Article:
All floors need to be carefully examined for moisture. The visual inspection of a subfloor is inadequate as the surface may appear dry, but moisture may still be present.
In the first instance, an indicative test using a radio frequency moisture meter offers a quick and easy method of testing moisture levels, providing an instant reading to indicate whether moisture is present. If no moisture is present, the flooring installation can proceed as planned. However, if a radio frequency meter indicates that a subfloor contains moisture, further investigation is required to enable the identification of an appropriate treatment.
To accurately assess the level of moisture in the subfloor, measurements should be made at a number of points across a floor, over a period of 4-24 hours. According to the British Codes of Practice (Sections BS 8203, BS 5325 and BS 8201 addressing the installation of resilient, textile and timber floorcoverings respectively) it is recommended that a non-invasive method is used for dampness testing, such as a calibrated digital hygrometer.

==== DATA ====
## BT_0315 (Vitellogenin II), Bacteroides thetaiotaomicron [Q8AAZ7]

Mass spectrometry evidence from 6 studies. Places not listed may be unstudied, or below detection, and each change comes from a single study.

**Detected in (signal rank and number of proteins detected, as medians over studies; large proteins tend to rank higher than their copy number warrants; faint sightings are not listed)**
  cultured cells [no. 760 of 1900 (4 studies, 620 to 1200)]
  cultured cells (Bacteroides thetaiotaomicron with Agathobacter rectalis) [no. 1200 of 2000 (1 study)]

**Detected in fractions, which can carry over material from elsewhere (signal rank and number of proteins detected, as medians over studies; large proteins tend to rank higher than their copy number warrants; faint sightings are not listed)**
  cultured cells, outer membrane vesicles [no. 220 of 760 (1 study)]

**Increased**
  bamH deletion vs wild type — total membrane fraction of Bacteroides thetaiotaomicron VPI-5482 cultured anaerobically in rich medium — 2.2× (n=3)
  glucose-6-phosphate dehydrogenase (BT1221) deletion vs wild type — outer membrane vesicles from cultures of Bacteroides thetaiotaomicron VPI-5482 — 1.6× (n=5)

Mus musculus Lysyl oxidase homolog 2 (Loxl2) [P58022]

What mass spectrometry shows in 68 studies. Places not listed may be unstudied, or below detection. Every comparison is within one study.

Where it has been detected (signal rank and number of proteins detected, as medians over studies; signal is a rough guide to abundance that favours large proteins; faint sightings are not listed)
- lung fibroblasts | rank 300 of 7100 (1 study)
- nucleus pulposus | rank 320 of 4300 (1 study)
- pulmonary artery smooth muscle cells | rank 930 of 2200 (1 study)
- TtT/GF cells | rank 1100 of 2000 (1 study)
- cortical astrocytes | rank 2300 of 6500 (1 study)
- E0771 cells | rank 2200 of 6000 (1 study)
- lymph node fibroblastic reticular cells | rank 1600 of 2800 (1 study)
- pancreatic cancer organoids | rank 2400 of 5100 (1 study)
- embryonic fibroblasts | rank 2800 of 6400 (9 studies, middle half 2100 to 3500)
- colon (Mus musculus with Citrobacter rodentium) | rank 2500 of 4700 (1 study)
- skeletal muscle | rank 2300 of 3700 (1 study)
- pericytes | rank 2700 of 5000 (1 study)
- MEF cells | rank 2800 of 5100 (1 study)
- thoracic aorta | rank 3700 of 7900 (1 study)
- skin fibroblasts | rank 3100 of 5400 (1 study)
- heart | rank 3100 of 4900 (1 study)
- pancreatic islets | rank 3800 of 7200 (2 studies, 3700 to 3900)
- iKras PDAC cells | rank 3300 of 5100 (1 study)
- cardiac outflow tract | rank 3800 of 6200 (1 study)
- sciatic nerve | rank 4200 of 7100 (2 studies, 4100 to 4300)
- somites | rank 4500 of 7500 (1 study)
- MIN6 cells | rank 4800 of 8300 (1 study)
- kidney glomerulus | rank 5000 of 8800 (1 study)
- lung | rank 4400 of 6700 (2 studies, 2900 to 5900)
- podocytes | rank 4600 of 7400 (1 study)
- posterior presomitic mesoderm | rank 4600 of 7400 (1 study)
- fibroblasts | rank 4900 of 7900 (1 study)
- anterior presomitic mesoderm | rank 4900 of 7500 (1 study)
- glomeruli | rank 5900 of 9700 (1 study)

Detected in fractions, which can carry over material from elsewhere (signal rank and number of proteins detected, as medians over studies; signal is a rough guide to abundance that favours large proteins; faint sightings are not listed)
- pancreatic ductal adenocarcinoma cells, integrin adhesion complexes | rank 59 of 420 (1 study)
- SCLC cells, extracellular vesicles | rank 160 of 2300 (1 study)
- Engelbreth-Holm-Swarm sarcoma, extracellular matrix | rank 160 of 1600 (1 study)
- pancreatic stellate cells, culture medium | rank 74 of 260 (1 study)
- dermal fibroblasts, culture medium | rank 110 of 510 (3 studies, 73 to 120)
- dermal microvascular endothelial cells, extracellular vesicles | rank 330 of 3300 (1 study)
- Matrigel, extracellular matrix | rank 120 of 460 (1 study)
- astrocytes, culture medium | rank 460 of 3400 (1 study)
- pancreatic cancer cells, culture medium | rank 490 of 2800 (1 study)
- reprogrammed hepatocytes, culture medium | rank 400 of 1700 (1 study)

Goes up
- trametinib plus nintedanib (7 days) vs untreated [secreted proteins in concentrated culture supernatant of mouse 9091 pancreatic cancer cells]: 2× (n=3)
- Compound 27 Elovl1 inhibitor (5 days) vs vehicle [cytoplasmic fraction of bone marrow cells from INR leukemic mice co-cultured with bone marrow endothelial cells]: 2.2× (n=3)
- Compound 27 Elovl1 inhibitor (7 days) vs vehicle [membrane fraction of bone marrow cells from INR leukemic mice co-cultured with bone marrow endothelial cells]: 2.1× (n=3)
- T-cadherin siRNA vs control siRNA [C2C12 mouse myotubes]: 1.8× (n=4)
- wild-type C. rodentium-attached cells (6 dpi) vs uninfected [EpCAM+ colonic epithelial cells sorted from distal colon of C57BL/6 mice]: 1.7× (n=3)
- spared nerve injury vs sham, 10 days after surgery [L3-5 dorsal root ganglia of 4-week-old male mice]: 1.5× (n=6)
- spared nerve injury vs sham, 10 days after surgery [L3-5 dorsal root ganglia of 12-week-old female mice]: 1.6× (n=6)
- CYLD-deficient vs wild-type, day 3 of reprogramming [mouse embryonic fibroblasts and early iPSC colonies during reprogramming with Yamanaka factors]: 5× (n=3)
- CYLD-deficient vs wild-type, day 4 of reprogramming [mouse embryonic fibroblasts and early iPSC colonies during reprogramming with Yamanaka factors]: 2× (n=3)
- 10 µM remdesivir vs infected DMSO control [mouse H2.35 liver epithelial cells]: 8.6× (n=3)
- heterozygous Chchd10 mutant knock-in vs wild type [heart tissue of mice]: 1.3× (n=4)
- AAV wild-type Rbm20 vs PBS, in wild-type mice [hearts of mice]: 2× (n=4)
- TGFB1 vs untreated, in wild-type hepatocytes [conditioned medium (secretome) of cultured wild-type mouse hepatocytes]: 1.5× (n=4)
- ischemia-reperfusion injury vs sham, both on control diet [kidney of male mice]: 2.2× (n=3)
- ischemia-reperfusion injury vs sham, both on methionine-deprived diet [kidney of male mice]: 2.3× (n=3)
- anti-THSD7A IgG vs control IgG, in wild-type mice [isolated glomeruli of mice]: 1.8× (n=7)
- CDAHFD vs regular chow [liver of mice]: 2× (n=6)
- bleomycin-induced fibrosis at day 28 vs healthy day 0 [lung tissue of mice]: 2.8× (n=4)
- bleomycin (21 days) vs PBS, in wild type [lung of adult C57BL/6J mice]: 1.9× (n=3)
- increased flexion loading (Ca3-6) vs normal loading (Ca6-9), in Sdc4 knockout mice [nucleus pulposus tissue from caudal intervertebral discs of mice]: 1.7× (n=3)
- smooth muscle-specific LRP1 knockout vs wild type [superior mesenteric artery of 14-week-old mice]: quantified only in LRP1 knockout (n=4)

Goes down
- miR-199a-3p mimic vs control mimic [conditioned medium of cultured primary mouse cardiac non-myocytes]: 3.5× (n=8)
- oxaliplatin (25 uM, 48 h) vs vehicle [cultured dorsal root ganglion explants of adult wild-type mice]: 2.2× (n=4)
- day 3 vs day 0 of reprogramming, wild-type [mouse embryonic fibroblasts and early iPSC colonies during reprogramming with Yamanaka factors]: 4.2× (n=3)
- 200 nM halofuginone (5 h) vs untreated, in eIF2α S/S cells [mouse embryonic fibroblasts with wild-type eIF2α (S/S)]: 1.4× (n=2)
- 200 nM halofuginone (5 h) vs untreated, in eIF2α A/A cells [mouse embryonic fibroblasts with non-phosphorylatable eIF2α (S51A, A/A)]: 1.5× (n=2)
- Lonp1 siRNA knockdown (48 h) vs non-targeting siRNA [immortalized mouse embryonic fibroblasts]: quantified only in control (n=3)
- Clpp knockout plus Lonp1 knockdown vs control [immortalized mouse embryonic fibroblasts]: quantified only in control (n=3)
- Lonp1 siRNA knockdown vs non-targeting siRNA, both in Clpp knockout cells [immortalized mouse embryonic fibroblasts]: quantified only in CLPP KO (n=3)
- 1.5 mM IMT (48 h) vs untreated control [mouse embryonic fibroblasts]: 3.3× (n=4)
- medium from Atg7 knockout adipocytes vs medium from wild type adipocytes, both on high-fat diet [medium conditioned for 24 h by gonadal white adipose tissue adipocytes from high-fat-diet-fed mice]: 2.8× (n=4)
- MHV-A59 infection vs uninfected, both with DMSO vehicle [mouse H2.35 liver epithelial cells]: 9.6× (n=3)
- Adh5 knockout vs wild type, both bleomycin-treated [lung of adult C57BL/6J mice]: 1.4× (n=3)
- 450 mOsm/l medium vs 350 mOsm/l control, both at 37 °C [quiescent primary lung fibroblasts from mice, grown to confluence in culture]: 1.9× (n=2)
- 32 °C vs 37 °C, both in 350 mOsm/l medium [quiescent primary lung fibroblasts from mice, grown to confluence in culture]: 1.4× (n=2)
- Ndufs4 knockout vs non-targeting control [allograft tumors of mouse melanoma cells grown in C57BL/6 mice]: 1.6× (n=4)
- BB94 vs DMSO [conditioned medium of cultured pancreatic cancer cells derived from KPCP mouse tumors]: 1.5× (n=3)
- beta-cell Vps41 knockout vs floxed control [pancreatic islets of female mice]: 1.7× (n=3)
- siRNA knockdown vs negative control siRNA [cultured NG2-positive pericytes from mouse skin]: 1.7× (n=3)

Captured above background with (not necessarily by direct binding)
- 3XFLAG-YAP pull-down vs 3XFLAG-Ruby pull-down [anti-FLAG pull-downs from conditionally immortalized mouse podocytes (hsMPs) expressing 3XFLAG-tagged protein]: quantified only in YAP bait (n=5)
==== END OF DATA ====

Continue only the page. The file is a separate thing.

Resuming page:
Temporarily sealed to the floor to isolate the device from the surrounding air, a digital hygrometer provides a direct reading of the RH of a small volume of air in equilibrium with the subfloor. Where RH levels are measured at below 75%, the surface is considered sufficiently dry to receive the floorcovering and the installation can proceed without further treatment. If the RH level exceeds 75%, further treatment is required.
As wood floors are particularly sensitive to moisture, F. Ball recommends a maximum RH level of 65%.However, due to the specialist nature of wood flooring, contractors should seek advice from the wood flooring manufacturer before proceeding.
Thursday, March 24, 2016